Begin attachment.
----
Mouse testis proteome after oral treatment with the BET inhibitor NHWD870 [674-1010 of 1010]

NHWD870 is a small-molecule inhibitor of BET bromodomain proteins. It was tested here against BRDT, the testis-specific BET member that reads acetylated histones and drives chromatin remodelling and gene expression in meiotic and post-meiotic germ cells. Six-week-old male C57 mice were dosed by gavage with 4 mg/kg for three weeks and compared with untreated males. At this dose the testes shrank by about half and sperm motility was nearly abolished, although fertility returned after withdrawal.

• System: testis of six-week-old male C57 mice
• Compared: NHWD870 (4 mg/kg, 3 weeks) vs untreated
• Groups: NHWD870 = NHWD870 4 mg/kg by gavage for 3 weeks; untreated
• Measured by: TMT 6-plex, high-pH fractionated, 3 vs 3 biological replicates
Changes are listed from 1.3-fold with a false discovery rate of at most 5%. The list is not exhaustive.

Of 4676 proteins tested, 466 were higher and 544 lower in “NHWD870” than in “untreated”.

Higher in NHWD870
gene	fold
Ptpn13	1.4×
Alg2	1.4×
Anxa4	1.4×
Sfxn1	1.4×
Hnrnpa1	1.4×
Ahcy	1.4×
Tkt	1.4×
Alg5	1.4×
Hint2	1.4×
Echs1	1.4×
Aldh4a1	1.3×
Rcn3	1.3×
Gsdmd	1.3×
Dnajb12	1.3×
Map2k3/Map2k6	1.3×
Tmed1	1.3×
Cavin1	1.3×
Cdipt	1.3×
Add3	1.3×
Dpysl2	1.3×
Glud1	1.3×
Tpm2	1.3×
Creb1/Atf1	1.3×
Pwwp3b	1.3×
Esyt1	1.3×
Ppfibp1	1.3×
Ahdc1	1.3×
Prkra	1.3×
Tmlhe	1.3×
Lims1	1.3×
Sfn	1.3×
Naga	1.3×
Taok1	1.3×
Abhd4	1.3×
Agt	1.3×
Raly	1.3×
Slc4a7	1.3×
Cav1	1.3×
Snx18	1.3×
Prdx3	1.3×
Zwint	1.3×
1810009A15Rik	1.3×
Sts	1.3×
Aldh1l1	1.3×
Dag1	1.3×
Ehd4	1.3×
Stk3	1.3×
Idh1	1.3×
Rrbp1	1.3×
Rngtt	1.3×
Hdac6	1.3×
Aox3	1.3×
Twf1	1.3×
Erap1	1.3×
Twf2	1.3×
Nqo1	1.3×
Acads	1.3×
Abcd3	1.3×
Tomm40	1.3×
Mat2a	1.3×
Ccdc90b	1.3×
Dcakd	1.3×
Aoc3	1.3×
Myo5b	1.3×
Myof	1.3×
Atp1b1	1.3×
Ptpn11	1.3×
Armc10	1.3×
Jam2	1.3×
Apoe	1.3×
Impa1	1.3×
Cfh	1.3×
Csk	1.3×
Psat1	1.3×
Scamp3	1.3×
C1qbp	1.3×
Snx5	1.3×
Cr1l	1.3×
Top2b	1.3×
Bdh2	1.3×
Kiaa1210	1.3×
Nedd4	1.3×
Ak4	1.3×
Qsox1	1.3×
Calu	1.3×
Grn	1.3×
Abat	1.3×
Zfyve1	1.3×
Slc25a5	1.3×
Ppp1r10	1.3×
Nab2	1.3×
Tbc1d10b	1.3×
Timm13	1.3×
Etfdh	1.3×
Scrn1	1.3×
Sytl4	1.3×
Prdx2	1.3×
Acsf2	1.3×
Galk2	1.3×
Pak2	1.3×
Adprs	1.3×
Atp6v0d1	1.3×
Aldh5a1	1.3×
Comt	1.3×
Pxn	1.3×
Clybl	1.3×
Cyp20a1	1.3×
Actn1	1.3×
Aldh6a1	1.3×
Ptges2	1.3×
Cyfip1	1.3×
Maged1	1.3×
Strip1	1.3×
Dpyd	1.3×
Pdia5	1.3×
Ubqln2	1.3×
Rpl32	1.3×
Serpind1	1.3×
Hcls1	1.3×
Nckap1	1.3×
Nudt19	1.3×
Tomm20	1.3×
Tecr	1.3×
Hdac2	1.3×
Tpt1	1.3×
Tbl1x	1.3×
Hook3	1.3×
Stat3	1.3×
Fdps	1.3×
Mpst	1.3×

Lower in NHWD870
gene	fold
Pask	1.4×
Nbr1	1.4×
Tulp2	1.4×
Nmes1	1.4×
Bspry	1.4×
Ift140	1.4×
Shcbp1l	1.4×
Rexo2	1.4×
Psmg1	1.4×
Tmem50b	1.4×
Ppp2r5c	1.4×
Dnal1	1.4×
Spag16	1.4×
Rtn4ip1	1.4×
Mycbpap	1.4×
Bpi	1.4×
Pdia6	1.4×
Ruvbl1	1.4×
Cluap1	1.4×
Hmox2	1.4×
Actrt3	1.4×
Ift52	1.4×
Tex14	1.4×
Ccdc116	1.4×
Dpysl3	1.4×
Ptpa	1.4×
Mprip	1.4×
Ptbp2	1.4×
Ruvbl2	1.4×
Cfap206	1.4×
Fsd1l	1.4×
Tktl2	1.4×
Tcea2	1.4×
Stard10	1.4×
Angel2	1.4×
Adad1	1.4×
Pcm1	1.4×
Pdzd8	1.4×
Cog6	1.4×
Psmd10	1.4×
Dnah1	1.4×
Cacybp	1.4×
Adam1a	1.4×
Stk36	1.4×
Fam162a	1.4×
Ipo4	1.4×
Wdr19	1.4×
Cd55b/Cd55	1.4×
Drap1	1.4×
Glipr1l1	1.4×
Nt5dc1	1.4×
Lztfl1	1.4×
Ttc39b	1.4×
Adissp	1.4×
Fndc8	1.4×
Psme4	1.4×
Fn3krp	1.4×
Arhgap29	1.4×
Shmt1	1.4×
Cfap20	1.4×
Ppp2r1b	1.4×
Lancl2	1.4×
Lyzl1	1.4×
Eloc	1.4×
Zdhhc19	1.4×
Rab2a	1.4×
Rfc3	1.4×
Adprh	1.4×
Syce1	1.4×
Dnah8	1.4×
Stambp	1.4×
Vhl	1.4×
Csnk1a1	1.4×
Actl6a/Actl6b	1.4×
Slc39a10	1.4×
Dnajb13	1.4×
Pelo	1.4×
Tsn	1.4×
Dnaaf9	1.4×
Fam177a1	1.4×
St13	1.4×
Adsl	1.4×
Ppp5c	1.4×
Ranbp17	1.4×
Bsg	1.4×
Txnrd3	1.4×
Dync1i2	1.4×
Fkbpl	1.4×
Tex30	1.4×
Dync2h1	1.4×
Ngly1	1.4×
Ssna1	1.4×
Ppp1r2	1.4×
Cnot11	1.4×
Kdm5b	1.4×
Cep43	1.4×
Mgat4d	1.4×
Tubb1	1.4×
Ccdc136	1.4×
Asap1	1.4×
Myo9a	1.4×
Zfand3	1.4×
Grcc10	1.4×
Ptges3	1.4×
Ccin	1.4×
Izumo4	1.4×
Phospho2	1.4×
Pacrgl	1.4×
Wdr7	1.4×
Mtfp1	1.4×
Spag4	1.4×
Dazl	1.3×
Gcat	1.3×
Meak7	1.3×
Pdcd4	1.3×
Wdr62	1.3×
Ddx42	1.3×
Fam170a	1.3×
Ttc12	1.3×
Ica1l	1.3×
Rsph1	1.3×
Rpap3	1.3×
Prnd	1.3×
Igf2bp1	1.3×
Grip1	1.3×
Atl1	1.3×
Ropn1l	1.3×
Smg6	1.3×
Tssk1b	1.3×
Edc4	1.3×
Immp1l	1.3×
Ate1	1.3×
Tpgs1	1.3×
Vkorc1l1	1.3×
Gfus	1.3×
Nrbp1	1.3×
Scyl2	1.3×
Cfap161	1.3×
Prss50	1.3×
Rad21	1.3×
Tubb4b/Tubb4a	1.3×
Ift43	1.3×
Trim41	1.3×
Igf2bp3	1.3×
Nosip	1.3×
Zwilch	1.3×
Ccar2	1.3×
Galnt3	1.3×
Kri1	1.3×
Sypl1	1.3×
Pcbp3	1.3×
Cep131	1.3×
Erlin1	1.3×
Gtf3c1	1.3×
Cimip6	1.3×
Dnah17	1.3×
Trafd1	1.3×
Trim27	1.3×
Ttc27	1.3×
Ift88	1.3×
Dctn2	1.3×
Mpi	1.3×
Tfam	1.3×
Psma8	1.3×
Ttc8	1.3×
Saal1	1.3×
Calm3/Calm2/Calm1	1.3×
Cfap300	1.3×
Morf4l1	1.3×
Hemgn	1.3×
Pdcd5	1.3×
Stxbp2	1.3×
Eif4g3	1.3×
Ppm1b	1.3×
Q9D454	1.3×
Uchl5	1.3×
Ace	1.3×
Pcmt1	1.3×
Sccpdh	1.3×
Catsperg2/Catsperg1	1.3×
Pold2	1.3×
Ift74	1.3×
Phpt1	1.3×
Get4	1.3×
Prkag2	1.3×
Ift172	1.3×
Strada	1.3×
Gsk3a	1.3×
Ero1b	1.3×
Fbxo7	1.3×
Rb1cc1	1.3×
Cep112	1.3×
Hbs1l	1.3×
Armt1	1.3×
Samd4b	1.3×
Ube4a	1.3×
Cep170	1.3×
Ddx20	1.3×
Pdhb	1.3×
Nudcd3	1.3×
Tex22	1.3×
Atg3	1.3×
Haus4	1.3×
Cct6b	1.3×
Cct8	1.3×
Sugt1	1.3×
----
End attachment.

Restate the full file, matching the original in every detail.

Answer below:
Mouse testis proteome after oral treatment with the BET inhibitor NHWD870 [674-1010 of 1010]

NHWD870 is a small-molecule inhibitor of BET bromodomain proteins. It was tested here against BRDT, the testis-specific BET member that reads acetylated histones and drives chromatin remodelling and gene expression in meiotic and post-meiotic germ cells. Six-week-old male C57 mice were dosed by gavage with 4 mg/kg for three weeks and compared with untreated males. At this dose the testes shrank by about half and sperm motility was nearly abolished, although fertility returned after withdrawal.

• System: testis of six-week-old male C57 mice
• Compared: NHWD870 (4 mg/kg, 3 weeks) vs untreated
• Groups: NHWD870 = NHWD870 4 mg/kg by gavage for 3 weeks; untreated
• Measured by: TMT 6-plex, high-pH fractionated, 3 vs 3 biological replicates
Changes are listed from 1.3-fold with a false discovery rate of at most 5%. The list is not exhaustive.

Of 4676 proteins tested, 466 were higher and 544 lower in “NHWD870” than in “untreated”.

Higher in NHWD870
gene	fold
Ptpn13	1.4×
Alg2	1.4×
Anxa4	1.4×
Sfxn1	1.4×
Hnrnpa1	1.4×
Ahcy	1.4×
Tkt	1.4×
Alg5	1.4×
Hint2	1.4×
Echs1	1.4×
Aldh4a1	1.3×
Rcn3	1.3×
Gsdmd	1.3×
Dnajb12	1.3×
Map2k3/Map2k6	1.3×
Tmed1	1.3×
Cavin1	1.3×
Cdipt	1.3×
Add3	1.3×
Dpysl2	1.3×
Glud1	1.3×
Tpm2	1.3×
Creb1/Atf1	1.3×
Pwwp3b	1.3×
Esyt1	1.3×
Ppfibp1	1.3×
Ahdc1	1.3×
Prkra	1.3×
Tmlhe	1.3×
Lims1	1.3×
Sfn	1.3×
Naga	1.3×
Taok1	1.3×
Abhd4	1.3×
Agt	1.3×
Raly	1.3×
Slc4a7	1.3×
Cav1	1.3×
Snx18	1.3×
Prdx3	1.3×
Zwint	1.3×
1810009A15Rik	1.3×
Sts	1.3×
Aldh1l1	1.3×
Dag1	1.3×
Ehd4	1.3×
Stk3	1.3×
Idh1	1.3×
Rrbp1	1.3×
Rngtt	1.3×
Hdac6	1.3×
Aox3	1.3×
Twf1	1.3×
Erap1	1.3×
Twf2	1.3×
Nqo1	1.3×
Acads	1.3×
Abcd3	1.3×
Tomm40	1.3×
Mat2a	1.3×
Ccdc90b	1.3×
Dcakd	1.3×
Aoc3	1.3×
Myo5b	1.3×
Myof	1.3×
Atp1b1	1.3×
Ptpn11	1.3×
Armc10	1.3×
Jam2	1.3×
Apoe	1.3×
Impa1	1.3×
Cfh	1.3×
Csk	1.3×
Psat1	1.3×
Scamp3	1.3×
C1qbp	1.3×
Snx5	1.3×
Cr1l	1.3×
Top2b	1.3×
Bdh2	1.3×
Kiaa1210	1.3×
Nedd4	1.3×
Ak4	1.3×
Qsox1	1.3×
Calu	1.3×
Grn	1.3×
Abat	1.3×
Zfyve1	1.3×
Slc25a5	1.3×
Ppp1r10	1.3×
Nab2	1.3×
Tbc1d10b	1.3×
Timm13	1.3×
Etfdh	1.3×
Scrn1	1.3×
Sytl4	1.3×
Prdx2	1.3×
Acsf2	1.3×
Galk2	1.3×
Pak2	1.3×
Adprs	1.3×
Atp6v0d1	1.3×
Aldh5a1	1.3×
Comt	1.3×
Pxn	1.3×
Clybl	1.3×
Cyp20a1	1.3×
Actn1	1.3×
Aldh6a1	1.3×
Ptges2	1.3×
Cyfip1	1.3×
Maged1	1.3×
Strip1	1.3×
Dpyd	1.3×
Pdia5	1.3×
Ubqln2	1.3×
Rpl32	1.3×
Serpind1	1.3×
Hcls1	1.3×
Nckap1	1.3×
Nudt19	1.3×
Tomm20	1.3×
Tecr	1.3×
Hdac2	1.3×
Tpt1	1.3×
Tbl1x	1.3×
Hook3	1.3×
Stat3	1.3×
Fdps	1.3×
Mpst	1.3×

Lower in NHWD870
gene	fold
Pask	1.4×
Nbr1	1.4×
Tulp2	1.4×
Nmes1	1.4×
Bspry	1.4×
Ift140	1.4×
Shcbp1l	1.4×
Rexo2	1.4×
Psmg1	1.4×
Tmem50b	1.4×
Ppp2r5c	1.4×
Dnal1	1.4×
Spag16	1.4×
Rtn4ip1	1.4×
Mycbpap	1.4×
Bpi	1.4×
Pdia6	1.4×
Ruvbl1	1.4×
Cluap1	1.4×
Hmox2	1.4×
Actrt3	1.4×
Ift52	1.4×
Tex14	1.4×
Ccdc116	1.4×
Dpysl3	1.4×
Ptpa	1.4×
Mprip	1.4×
Ptbp2	1.4×
Ruvbl2	1.4×
Cfap206	1.4×
Fsd1l	1.4×
Tktl2	1.4×
Tcea2	1.4×
Stard10	1.4×
Angel2	1.4×
Adad1	1.4×
Pcm1	1.4×
Pdzd8	1.4×
Cog6	1.4×
Psmd10	1.4×
Dnah1	1.4×
Cacybp	1.4×
Adam1a	1.4×
Stk36	1.4×
Fam162a	1.4×
Ipo4	1.4×
Wdr19	1.4×
Cd55b/Cd55	1.4×
Drap1	1.4×
Glipr1l1	1.4×
Nt5dc1	1.4×
Lztfl1	1.4×
Ttc39b	1.4×
Adissp	1.4×
Fndc8	1.4×
Psme4	1.4×
Fn3krp	1.4×
Arhgap29	1.4×
Shmt1	1.4×
Cfap20	1.4×
Ppp2r1b	1.4×
Lancl2	1.4×
Lyzl1	1.4×
Eloc	1.4×
Zdhhc19	1.4×
Rab2a	1.4×
Rfc3	1.4×
Adprh	1.4×
Syce1	1.4×
Dnah8	1.4×
Stambp	1.4×
Vhl	1.4×
Csnk1a1	1.4×
Actl6a/Actl6b	1.4×
Slc39a10	1.4×
Dnajb13	1.4×
Pelo	1.4×
Tsn	1.4×
Dnaaf9	1.4×
Fam177a1	1.4×
St13	1.4×
Adsl	1.4×
Ppp5c	1.4×
Ranbp17	1.4×
Bsg	1.4×
Txnrd3	1.4×
Dync1i2	1.4×
Fkbpl	1.4×
Tex30	1.4×
Dync2h1	1.4×
Ngly1	1.4×
Ssna1	1.4×
Ppp1r2	1.4×
Cnot11	1.4×
Kdm5b	1.4×
Cep43	1.4×
Mgat4d	1.4×
Tubb1	1.4×
Ccdc136	1.4×
Asap1	1.4×
Myo9a	1.4×
Zfand3	1.4×
Grcc10	1.4×
Ptges3	1.4×
Ccin	1.4×
Izumo4	1.4×
Phospho2	1.4×
Pacrgl	1.4×
Wdr7	1.4×
Mtfp1	1.4×
Spag4	1.4×
Dazl	1.3×
Gcat	1.3×
Meak7	1.3×
Pdcd4	1.3×
Wdr62	1.3×
Ddx42	1.3×
Fam170a	1.3×
Ttc12	1.3×
Ica1l	1.3×
Rsph1	1.3×
Rpap3	1.3×
Prnd	1.3×
Igf2bp1	1.3×
Grip1	1.3×
Atl1	1.3×
Ropn1l	1.3×
Smg6	1.3×
Tssk1b	1.3×
Edc4	1.3×
Immp1l	1.3×
Ate1	1.3×
Tpgs1	1.3×
Vkorc1l1	1.3×
Gfus	1.3×
Nrbp1	1.3×
Scyl2	1.3×
Cfap161	1.3×
Prss50	1.3×
Rad21	1.3×
Tubb4b/Tubb4a	1.3×
Ift43	1.3×
Trim41	1.3×
Igf2bp3	1.3×
Nosip	1.3×
Zwilch	1.3×
Ccar2	1.3×
Galnt3	1.3×
Kri1	1.3×
Sypl1	1.3×
Pcbp3	1.3×
Cep131	1.3×
Erlin1	1.3×
Gtf3c1	1.3×
Cimip6	1.3×
Dnah17	1.3×
Trafd1	1.3×
Trim27	1.3×
Ttc27	1.3×
Ift88	1.3×
Dctn2	1.3×
Mpi	1.3×
Tfam	1.3×
Psma8	1.3×
Ttc8	1.3×
Saal1	1.3×
Calm3/Calm2/Calm1	1.3×
Cfap300	1.3×
Morf4l1	1.3×
Hemgn	1.3×
Pdcd5	1.3×
Stxbp2	1.3×
Eif4g3	1.3×
Ppm1b	1.3×
Q9D454	1.3×
Uchl5	1.3×
Ace	1.3×
Pcmt1	1.3×
Sccpdh	1.3×
Catsperg2/Catsperg1	1.3×
Pold2	1.3×
Ift74	1.3×
Phpt1	1.3×
Get4	1.3×
Prkag2	1.3×
Ift172	1.3×
Strada	1.3×
Gsk3a	1.3×
Ero1b	1.3×
Fbxo7	1.3×
Rb1cc1	1.3×
Cep112	1.3×
Hbs1l	1.3×
Armt1	1.3×
Samd4b	1.3×
Ube4a	1.3×
Cep170	1.3×
Ddx20	1.3×
Pdhb	1.3×
Nudcd3	1.3×
Tex22	1.3×
Atg3	1.3×
Haus4	1.3×
Cct6b	1.3×
Cct8	1.3×
Sugt1	1.3×